Bassian Thrush

Another newly identified bird species in the valley, the Bassian Thrush, (Zoothera lunulata). I’ve seen these little scrub birds flitting about the undergrowth before but never long enough to identify them properly or get a shot. They are usually very shy and wary, very hard to spot and disappear as soon as the sense me.

I spotted this one only about 5-6 feet ahead on the path blending in with the forest floor litter and finally managed to snap off only a few quick shots before it scattered.

I had trouble identifying this one and first posted in a Tasmanian Bird Facebook group who ID’d it for me, though I’m not 100% convinced, though perhaps it is a juvenile or other sex. It looks quite different to the Bassian Thrush (464A) depicted in my Bird Guide (below) and more like the Song Thrush (466), though neither of these birds are indicated to be present in Tasmania.

However, a neighbour tells me the Bassian in the Tasmanian Birds book by Dave Watts, which states it’s an “uncommon resident” – and where to see: Fern Tree (just up the road), Weilangta Forest, Melalueca.

Simon & Day Field Guide to the Birds of Australia

Here’s another shot of a Green Rosella, caught again raiding my ferns.

Thanks for flying by 😀

17 thoughts on “Bassian Thrush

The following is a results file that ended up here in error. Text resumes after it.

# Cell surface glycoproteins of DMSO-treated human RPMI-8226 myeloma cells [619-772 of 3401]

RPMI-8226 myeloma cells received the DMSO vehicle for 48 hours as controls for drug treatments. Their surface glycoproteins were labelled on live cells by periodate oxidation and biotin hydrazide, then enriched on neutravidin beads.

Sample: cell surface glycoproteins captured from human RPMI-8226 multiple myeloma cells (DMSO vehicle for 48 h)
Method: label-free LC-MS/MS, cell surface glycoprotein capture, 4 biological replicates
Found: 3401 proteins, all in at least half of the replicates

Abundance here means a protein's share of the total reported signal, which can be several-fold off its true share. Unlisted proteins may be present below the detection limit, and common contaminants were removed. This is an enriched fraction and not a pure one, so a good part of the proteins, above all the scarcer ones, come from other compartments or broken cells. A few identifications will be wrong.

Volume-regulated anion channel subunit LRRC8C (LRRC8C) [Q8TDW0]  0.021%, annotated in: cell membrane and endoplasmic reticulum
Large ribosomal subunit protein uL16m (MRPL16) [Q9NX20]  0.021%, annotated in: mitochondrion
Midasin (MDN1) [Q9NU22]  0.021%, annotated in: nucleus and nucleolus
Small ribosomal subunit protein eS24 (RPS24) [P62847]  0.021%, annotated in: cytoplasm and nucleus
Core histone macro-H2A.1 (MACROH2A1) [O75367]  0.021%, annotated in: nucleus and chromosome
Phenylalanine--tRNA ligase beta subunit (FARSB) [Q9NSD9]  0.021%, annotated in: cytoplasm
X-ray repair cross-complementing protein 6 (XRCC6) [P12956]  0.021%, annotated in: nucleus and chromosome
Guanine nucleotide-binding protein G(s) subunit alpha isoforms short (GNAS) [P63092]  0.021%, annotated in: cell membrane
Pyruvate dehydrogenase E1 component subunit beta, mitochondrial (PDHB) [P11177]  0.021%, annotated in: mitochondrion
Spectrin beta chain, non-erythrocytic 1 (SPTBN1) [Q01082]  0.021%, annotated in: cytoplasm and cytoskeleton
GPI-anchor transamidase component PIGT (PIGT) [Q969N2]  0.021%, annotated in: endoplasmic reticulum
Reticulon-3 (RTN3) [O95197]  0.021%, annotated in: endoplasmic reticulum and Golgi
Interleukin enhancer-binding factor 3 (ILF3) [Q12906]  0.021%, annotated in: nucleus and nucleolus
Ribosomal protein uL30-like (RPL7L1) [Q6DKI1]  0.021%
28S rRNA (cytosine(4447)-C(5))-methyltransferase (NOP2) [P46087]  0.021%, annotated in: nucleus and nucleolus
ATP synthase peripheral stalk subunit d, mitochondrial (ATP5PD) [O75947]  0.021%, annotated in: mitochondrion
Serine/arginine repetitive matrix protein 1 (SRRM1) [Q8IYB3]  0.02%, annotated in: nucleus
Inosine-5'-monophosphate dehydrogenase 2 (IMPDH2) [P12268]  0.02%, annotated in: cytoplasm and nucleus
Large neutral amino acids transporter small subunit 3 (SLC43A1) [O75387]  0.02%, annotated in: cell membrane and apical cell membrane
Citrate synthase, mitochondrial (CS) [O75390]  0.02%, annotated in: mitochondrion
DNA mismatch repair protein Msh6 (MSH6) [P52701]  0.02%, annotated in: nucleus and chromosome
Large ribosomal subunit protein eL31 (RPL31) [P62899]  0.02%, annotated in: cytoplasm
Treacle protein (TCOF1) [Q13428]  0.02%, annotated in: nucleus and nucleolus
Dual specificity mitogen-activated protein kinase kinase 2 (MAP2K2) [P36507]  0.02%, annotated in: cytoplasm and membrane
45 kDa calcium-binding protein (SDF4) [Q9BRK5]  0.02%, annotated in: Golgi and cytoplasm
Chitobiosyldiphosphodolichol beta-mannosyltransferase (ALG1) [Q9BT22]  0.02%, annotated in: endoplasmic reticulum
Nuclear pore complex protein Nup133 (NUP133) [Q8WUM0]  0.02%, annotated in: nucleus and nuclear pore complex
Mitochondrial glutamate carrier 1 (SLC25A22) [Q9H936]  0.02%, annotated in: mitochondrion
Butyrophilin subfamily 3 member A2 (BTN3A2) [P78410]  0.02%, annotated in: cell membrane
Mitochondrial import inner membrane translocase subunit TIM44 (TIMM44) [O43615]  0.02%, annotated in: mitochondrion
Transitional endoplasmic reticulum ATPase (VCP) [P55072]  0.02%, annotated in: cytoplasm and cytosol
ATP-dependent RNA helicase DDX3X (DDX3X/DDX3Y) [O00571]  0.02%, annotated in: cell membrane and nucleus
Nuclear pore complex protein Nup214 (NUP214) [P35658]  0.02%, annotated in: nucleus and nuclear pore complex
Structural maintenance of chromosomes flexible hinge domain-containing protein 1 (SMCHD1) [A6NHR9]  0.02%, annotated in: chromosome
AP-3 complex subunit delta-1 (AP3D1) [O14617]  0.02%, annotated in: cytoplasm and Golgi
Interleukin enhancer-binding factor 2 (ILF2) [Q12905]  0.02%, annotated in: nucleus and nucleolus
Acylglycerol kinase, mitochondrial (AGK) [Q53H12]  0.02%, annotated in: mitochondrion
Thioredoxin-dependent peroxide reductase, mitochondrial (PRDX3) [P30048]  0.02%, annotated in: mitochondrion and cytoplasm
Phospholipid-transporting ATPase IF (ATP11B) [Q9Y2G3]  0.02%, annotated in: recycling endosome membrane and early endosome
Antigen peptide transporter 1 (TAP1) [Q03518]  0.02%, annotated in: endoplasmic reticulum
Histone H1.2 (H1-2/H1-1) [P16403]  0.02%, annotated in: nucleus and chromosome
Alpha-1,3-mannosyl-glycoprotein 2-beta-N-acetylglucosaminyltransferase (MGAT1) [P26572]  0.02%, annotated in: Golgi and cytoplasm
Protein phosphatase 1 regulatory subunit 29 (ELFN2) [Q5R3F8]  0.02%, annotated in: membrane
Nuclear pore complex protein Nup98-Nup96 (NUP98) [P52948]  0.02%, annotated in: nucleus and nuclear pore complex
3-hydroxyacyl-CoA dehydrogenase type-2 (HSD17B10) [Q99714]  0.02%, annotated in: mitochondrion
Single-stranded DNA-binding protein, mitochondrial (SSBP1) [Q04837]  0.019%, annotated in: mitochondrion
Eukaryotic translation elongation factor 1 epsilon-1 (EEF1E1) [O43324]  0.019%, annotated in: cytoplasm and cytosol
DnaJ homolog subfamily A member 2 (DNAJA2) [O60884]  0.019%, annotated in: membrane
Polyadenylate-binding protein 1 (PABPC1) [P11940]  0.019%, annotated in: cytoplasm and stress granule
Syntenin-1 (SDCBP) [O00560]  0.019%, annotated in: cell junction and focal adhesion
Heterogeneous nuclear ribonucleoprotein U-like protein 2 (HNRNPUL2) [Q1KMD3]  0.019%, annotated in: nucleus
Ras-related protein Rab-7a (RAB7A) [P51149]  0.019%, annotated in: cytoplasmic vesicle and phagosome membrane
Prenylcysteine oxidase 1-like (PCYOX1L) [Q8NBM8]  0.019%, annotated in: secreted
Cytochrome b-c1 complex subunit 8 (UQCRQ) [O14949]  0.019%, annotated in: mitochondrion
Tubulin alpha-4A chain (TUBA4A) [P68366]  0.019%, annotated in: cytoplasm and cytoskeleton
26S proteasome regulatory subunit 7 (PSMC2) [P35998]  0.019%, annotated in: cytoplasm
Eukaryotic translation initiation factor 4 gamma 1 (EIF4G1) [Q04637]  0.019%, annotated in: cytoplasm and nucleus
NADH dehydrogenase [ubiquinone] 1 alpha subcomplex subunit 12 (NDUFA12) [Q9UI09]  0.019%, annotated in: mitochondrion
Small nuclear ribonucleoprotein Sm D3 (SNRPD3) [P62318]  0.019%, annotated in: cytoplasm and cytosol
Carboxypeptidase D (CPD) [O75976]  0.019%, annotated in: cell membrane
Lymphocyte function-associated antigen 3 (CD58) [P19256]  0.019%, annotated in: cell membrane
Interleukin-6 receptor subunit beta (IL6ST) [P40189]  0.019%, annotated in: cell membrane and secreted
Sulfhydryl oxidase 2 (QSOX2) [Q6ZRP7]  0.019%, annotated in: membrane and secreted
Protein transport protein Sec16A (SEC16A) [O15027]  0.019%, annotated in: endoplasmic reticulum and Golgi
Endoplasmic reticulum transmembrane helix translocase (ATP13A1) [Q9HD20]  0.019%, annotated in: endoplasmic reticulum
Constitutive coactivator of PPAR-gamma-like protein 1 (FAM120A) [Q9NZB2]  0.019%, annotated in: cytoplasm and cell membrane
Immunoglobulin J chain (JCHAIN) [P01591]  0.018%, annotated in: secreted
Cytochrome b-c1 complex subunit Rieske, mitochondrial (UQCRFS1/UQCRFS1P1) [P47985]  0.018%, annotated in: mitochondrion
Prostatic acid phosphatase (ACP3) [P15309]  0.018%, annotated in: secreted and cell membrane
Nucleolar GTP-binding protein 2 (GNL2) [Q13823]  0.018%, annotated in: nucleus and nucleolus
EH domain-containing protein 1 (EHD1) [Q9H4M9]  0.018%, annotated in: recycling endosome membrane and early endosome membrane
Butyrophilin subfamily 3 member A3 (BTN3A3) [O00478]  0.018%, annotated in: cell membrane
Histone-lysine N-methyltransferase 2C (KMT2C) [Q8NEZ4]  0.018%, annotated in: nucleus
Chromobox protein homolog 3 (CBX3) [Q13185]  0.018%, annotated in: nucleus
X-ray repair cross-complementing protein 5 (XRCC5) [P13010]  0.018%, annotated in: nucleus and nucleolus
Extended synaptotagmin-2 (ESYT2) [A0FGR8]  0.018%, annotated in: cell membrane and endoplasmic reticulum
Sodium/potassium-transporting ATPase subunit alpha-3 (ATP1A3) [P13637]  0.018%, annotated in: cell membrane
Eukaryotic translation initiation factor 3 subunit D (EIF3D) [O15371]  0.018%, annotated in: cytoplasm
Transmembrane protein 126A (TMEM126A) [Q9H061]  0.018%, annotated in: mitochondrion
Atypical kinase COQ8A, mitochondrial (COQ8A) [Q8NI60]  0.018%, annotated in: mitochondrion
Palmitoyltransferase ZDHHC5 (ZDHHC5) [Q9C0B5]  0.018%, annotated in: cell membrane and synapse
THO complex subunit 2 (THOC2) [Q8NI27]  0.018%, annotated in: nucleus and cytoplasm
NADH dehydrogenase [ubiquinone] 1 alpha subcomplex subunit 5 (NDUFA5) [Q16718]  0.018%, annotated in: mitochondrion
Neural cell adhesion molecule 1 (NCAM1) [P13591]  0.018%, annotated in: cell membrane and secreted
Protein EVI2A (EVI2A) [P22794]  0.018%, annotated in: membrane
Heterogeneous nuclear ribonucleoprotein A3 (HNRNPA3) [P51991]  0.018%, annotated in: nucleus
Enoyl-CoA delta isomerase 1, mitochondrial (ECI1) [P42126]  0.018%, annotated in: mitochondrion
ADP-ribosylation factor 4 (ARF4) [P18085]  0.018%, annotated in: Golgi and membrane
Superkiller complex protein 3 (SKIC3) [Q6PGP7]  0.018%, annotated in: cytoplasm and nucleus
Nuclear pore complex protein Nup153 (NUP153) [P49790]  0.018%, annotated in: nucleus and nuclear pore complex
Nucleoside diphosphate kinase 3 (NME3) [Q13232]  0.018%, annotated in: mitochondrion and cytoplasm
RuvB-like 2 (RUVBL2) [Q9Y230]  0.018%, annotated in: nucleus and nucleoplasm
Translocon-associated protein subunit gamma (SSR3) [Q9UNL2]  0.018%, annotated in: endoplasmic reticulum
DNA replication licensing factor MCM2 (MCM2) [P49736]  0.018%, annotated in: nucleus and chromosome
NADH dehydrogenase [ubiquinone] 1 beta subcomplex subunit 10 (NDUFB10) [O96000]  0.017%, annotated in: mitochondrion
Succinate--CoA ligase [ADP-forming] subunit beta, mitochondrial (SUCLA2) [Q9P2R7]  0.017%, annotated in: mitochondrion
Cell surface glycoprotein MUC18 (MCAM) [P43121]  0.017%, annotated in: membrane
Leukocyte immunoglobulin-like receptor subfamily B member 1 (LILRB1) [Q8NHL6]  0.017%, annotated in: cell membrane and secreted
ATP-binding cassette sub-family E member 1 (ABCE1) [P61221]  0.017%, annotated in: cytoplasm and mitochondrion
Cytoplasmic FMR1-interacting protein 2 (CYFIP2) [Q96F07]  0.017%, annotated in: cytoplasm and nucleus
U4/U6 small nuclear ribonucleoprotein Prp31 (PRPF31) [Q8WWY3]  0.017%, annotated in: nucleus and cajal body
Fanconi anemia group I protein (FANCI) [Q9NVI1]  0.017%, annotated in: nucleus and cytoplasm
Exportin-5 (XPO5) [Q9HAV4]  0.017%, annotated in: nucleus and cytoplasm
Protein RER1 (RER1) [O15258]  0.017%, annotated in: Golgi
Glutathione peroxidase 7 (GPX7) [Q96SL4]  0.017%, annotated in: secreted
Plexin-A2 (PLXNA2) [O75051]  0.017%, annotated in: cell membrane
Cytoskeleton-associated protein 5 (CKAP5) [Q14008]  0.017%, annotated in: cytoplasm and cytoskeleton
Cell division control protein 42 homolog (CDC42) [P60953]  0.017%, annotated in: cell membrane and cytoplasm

1. Thanks, I forgot to mention these were taken with the 14-150mm mounted on the OM-1. I have C1 (custom mode on the top dial) set up for quick access to the camera being fully set up for birds 🙂

      Liked by 1 person

    1. Ha ha! It picked a great place 😀 Watching them, I get the impression the don’t fly much but rather mostly hop about, though the can fly, though I haven’t watched them for very long, they soon disappear.


  1. Thrushes are not bold with their colours, but their song can be very lovely to hear. I’ve never seen one of these Bassian thrushes, but we have the Swainson’s thrush that has a pretty song. Great pictures, Tone.

    Liked by 1 person

    1. Thanks Anneli, I’ve likely unknowingly been listening to them on walks for years without realising it was these! Theres another elusive small bird that is quick in low branches that I keep trying to spot too which makes a lovely sound too.

      Liked by 1 person

    1. Thanks Sandra, In many situations, the rosella can blend in surprisingly well with such bright colours! I often don’t see them until they fly off, I’m lucky they like my manferns 😀

      Liked by 1 person

  2. Hello Tone, it appears to be a younger bird so your identification may be spot on. And according to Wikipedia (if we can believe it) the Bassian Trush does exist in Tasmania. Anyway they are great shots.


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